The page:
Photography Tips Composition - Rule of Thirds
Image © Randy McKown

The rule of thirds is a guideline which applies to the process of photography composition. This guideline suggests that the scene should be divided into nine equal parts by two equally spaced horizontal lines and two equally spaced vertical lines. The primary elements, or subject, should then be placed along these lines or near a point where they intersect.

The term “rule of thirds” was coined over 200 years ago but its use can be seen dating much farther back in history, helping make it one of the most known techniques in the art of photography. Composing your scene and its primary elements using the rule of thirds will help you create a far more interesting photography composition, opposed to simply placing the subject right in the middle of the frame.

Photography Tips Composition - Rule of Thirds
Image © Randy McKown

Following the Rule of Thirds

In the image above you can see that the buzzard is placed directly over a point where two lines intersect. The top third of the frame is filled with sky. The lower third of the image is filled with darkness. The middle third contains the detail of the scene, which tells the viewer that the bird is sitting on an old farmers fence. It’s perfectly clear that when I shot this image I was thinking about the rule of thirds.

The photography composition that you choose for an image and how you use it helps tell it’s story. This image is all about the unknown and I knew the rule of thirds was how I wanted to emphasize that. I shot this as a silhouette because I didn’t want my viewer to be distracted by the physical details of the scene. I wanted to emphasize the feeling of not knowing and make the viewer ask questions.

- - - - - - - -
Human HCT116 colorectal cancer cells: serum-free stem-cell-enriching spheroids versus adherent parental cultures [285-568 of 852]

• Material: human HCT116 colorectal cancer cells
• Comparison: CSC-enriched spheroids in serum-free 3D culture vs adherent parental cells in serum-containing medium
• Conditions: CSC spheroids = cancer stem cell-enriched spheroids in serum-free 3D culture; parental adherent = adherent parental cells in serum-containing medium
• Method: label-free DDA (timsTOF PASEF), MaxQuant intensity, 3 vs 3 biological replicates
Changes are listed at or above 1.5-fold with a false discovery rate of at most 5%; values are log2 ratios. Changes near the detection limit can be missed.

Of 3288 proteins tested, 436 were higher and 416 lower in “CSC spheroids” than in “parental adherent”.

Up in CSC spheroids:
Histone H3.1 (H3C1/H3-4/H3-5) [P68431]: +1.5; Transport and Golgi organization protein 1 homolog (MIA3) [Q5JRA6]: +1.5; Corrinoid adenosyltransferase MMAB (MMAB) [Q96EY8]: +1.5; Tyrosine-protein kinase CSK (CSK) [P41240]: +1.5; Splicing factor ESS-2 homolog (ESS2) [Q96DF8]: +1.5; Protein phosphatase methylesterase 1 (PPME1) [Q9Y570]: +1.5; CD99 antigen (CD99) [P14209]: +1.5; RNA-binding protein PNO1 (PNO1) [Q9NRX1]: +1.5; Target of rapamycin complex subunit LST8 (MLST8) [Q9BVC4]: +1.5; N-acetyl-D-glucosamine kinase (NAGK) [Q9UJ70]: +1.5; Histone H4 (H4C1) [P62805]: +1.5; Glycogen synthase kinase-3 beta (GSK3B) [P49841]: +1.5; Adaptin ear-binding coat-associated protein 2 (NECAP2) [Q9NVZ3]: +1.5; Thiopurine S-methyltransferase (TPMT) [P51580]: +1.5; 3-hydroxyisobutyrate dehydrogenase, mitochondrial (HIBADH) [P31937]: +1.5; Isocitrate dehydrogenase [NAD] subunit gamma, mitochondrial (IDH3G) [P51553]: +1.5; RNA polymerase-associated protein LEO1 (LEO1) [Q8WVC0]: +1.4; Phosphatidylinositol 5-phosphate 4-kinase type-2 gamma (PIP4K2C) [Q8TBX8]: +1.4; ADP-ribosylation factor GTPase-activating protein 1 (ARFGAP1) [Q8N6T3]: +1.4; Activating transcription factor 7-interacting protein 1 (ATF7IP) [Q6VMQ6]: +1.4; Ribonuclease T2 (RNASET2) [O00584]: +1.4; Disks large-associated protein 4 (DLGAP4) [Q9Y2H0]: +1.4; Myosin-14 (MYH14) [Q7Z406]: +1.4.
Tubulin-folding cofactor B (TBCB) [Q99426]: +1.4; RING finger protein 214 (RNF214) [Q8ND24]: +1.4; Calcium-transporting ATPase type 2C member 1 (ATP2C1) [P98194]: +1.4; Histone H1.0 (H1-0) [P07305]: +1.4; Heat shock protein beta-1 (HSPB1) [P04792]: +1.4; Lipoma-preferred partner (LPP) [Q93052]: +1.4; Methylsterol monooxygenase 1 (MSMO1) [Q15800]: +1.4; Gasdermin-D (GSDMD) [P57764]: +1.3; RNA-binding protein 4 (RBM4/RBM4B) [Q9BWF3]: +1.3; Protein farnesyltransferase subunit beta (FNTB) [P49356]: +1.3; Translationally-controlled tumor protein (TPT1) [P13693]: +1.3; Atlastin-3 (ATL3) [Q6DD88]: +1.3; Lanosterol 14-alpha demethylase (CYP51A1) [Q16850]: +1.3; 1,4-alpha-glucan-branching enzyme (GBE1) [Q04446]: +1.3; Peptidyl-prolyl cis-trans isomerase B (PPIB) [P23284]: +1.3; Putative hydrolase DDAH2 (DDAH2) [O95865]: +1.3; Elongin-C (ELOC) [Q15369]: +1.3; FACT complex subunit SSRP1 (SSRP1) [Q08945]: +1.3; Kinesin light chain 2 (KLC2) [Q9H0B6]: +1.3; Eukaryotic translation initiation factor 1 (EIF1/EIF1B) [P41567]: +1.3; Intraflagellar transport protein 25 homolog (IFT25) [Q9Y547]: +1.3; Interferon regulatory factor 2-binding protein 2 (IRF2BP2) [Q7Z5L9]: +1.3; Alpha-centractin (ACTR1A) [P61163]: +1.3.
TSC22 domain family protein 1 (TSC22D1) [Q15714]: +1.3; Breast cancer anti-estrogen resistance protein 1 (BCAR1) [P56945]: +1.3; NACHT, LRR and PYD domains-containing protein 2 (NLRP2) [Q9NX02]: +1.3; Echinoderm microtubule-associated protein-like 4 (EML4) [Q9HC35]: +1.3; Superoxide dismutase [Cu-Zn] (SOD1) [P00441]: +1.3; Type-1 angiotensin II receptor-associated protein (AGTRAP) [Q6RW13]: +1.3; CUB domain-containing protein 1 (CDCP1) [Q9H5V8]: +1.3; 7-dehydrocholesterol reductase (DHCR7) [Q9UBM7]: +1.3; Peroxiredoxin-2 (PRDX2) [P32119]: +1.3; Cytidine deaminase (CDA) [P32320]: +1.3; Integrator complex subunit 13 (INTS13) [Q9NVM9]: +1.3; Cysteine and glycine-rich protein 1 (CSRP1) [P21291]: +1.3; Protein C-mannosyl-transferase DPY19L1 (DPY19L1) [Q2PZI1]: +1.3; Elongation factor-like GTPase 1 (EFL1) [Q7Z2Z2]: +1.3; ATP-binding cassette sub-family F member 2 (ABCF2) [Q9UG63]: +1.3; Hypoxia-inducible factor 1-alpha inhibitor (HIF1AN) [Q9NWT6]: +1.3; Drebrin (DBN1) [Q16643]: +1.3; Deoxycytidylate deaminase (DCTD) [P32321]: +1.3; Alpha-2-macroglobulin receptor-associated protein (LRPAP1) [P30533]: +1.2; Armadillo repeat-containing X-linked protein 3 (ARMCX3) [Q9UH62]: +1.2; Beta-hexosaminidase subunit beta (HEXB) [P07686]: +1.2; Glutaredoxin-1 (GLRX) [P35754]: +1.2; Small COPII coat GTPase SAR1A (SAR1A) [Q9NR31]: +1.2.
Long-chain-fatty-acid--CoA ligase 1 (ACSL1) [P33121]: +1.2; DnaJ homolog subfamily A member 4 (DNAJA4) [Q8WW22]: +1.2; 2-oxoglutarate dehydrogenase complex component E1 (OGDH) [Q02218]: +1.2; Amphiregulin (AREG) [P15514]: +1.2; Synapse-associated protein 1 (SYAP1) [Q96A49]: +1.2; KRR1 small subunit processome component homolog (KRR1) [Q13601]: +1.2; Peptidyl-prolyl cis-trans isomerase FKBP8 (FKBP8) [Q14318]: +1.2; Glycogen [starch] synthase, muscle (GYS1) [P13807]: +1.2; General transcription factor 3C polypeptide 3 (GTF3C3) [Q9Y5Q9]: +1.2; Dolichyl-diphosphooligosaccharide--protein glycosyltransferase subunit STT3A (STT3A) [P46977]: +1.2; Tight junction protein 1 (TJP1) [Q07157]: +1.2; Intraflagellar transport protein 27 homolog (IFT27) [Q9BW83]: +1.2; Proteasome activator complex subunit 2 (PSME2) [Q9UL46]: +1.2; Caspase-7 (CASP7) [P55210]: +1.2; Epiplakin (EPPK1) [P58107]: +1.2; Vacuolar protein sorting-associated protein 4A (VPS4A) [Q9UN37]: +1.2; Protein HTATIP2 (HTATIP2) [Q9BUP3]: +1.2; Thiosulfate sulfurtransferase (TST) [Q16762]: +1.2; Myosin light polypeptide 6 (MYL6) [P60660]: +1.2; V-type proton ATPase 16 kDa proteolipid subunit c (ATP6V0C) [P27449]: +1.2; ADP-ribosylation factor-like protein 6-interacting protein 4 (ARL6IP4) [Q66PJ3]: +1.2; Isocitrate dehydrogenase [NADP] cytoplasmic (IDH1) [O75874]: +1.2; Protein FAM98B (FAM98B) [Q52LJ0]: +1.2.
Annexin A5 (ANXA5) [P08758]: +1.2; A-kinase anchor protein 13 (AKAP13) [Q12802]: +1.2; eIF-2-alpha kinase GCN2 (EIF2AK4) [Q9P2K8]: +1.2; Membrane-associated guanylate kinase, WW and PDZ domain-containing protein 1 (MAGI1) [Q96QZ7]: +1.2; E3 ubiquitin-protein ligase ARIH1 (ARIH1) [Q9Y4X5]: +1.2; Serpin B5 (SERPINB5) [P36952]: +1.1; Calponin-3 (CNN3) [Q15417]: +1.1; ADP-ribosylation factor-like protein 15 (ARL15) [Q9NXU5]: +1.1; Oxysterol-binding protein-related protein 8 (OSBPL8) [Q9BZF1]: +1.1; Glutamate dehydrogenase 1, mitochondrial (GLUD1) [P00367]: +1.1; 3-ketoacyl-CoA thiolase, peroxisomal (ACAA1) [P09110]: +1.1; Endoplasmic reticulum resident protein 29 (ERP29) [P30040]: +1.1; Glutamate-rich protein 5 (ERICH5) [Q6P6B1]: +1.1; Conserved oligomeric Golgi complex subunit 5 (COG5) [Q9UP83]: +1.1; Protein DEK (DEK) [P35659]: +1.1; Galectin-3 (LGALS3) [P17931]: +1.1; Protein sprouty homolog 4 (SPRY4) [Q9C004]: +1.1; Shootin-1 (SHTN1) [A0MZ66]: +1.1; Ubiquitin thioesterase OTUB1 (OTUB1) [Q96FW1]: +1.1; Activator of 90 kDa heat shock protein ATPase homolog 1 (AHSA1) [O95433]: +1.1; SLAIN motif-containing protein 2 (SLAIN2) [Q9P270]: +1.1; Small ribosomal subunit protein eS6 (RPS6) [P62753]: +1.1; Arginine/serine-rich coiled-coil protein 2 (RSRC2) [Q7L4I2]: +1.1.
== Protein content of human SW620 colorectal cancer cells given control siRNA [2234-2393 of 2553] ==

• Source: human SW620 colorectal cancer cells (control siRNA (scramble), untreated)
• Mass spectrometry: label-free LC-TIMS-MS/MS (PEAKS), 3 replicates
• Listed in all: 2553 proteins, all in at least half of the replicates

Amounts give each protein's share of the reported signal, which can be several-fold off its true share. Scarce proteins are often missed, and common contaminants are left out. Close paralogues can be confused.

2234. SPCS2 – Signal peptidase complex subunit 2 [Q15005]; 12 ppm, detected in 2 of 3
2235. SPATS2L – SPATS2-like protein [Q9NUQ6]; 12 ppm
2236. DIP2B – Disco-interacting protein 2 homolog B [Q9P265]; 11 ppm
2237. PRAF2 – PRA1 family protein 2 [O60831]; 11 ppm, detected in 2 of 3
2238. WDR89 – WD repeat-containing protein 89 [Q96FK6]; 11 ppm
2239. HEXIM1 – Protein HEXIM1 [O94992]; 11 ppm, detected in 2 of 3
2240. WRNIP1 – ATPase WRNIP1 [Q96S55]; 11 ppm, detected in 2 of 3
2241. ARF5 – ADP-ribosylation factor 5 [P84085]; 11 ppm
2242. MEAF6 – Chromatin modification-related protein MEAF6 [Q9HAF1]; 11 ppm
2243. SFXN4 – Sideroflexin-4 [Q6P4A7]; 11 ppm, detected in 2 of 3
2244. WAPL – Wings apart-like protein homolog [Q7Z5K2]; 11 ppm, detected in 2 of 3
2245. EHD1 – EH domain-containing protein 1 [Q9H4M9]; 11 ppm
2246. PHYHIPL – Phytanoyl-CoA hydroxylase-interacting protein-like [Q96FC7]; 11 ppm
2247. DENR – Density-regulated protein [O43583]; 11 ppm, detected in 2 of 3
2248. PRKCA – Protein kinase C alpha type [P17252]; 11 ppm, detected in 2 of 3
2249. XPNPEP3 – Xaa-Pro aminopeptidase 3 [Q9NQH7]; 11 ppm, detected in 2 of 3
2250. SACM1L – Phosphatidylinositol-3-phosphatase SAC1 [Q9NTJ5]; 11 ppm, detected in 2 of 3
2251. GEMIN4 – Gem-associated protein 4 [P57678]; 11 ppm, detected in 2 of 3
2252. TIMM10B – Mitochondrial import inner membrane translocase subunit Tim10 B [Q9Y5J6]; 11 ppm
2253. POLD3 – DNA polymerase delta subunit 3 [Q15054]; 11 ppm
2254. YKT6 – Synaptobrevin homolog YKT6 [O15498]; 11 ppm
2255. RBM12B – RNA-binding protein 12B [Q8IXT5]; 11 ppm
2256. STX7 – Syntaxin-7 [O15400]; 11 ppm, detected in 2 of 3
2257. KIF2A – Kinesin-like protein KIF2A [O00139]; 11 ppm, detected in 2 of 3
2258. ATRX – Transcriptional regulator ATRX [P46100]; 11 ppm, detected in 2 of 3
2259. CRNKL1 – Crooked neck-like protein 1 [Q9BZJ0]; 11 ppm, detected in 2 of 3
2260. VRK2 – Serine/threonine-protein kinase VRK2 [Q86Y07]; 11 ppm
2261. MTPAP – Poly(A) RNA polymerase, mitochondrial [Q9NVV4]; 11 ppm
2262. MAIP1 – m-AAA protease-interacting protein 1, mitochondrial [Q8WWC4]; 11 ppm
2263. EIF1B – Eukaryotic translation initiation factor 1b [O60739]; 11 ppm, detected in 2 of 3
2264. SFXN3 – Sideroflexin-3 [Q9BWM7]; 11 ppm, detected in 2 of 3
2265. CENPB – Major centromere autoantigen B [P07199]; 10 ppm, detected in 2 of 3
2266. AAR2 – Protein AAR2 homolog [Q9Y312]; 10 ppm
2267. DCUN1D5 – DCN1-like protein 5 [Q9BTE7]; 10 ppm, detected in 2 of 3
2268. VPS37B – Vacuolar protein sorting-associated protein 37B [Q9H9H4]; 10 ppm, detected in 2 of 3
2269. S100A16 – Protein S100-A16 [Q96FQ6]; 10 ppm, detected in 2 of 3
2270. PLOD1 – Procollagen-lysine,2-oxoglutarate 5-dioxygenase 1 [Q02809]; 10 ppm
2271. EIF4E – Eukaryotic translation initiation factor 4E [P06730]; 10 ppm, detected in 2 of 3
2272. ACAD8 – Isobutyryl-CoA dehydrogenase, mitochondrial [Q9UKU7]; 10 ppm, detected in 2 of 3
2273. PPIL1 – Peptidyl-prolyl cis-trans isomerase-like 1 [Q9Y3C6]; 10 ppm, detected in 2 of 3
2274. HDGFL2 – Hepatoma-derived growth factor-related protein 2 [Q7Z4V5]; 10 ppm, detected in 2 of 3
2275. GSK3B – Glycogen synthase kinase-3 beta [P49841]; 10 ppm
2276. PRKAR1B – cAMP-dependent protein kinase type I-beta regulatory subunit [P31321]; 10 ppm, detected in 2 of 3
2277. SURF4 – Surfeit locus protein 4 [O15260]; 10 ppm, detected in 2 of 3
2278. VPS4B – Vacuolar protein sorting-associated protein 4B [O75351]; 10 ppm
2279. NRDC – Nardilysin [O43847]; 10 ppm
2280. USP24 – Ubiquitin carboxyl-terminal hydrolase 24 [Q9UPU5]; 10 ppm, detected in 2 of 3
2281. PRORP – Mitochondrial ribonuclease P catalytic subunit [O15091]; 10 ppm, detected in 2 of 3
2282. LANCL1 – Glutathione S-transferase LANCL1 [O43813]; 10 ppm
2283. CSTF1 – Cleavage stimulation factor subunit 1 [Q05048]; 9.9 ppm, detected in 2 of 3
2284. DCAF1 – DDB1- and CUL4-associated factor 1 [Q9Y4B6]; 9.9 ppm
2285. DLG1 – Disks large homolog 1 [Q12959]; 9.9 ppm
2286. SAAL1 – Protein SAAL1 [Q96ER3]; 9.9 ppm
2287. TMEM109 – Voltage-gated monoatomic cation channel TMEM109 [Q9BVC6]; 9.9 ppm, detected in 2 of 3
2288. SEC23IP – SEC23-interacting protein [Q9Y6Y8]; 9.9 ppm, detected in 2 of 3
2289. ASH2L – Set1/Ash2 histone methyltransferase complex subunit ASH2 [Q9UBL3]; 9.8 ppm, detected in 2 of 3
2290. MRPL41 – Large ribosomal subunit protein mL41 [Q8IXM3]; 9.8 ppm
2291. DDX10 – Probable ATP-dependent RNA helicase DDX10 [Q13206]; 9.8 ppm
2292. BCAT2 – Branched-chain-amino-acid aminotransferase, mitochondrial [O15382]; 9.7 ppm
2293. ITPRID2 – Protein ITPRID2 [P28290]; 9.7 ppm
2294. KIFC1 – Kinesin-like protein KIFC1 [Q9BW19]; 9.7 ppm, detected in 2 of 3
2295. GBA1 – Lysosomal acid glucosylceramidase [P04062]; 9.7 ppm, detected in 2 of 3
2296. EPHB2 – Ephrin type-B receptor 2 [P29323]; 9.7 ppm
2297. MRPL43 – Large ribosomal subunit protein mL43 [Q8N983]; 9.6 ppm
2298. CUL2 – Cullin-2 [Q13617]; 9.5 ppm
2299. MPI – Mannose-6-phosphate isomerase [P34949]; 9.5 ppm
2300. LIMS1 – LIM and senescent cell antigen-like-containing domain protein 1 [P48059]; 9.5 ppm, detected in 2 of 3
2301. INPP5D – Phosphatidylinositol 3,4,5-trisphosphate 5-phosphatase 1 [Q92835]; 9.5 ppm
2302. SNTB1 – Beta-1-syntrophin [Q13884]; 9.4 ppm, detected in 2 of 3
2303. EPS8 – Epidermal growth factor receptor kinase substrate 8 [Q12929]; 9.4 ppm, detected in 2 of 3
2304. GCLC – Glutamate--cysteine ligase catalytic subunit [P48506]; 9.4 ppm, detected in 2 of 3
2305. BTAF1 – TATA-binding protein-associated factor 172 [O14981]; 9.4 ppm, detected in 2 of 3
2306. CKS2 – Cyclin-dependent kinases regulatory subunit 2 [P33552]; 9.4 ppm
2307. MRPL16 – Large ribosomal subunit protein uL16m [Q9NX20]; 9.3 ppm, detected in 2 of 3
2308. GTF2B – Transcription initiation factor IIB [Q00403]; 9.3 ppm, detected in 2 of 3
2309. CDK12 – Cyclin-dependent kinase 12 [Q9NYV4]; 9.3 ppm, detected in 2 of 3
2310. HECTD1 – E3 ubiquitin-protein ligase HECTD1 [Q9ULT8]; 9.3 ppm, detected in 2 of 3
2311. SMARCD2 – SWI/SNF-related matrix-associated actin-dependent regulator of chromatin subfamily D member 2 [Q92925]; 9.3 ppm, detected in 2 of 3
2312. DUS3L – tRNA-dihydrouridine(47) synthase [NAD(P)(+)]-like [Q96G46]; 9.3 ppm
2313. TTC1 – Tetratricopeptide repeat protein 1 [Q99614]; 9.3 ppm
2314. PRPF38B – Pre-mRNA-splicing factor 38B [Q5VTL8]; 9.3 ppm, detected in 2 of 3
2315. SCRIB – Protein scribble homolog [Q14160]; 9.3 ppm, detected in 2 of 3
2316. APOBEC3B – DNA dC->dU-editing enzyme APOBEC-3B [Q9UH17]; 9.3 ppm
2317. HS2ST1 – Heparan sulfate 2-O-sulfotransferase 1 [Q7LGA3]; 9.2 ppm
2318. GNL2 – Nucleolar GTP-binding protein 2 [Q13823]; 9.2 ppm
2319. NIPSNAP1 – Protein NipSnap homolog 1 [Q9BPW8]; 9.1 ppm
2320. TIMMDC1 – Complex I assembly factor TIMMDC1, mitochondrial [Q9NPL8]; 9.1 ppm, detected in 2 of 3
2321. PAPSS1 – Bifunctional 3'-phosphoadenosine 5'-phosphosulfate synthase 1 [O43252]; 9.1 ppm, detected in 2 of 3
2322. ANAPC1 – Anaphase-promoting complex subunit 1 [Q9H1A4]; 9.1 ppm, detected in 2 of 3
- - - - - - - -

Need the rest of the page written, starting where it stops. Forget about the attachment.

What do we have? A bird of death which clearly represents the unknown. The subject is placed not on the right but on the left looking into the frame. This forces the viewer to start at the subject and then pulls their attention into the scene. What is the bird looking at? What lies in the darkness of the frame? What lies on the other side of the frame? You have no idea so it forces you to use your imagination. (spoiler alert – it was staring at a group of cows surrounding another cow that was dying – it was looking at dinner)

Using the Rule of Thirds in Photography Composition

Knowing something and actually doing it are two completely different things. If you want to grow as a photographer, you have to put your knowledge into practice. Think of ways you can use this technique. Do you like photographing people? Next time try placing them around a third of the frame instead of in the middle. Maybe you like close-up portraits that fill the frame. If so, use the rule of thirds by placing the eyes along the top third.

You can also use the rule of thirds in landscape photography. Try dropping that horizon to meet the line of the bottom third. Look for subjects and other elements in the scene that could be focused on using an intersecting point. Use your imagination.

The rule of thirds is a pretty easy method that can be used a million different ways. So, now that you’re armed with a new technique for photography composition, go out and have fun using the rule of thirds.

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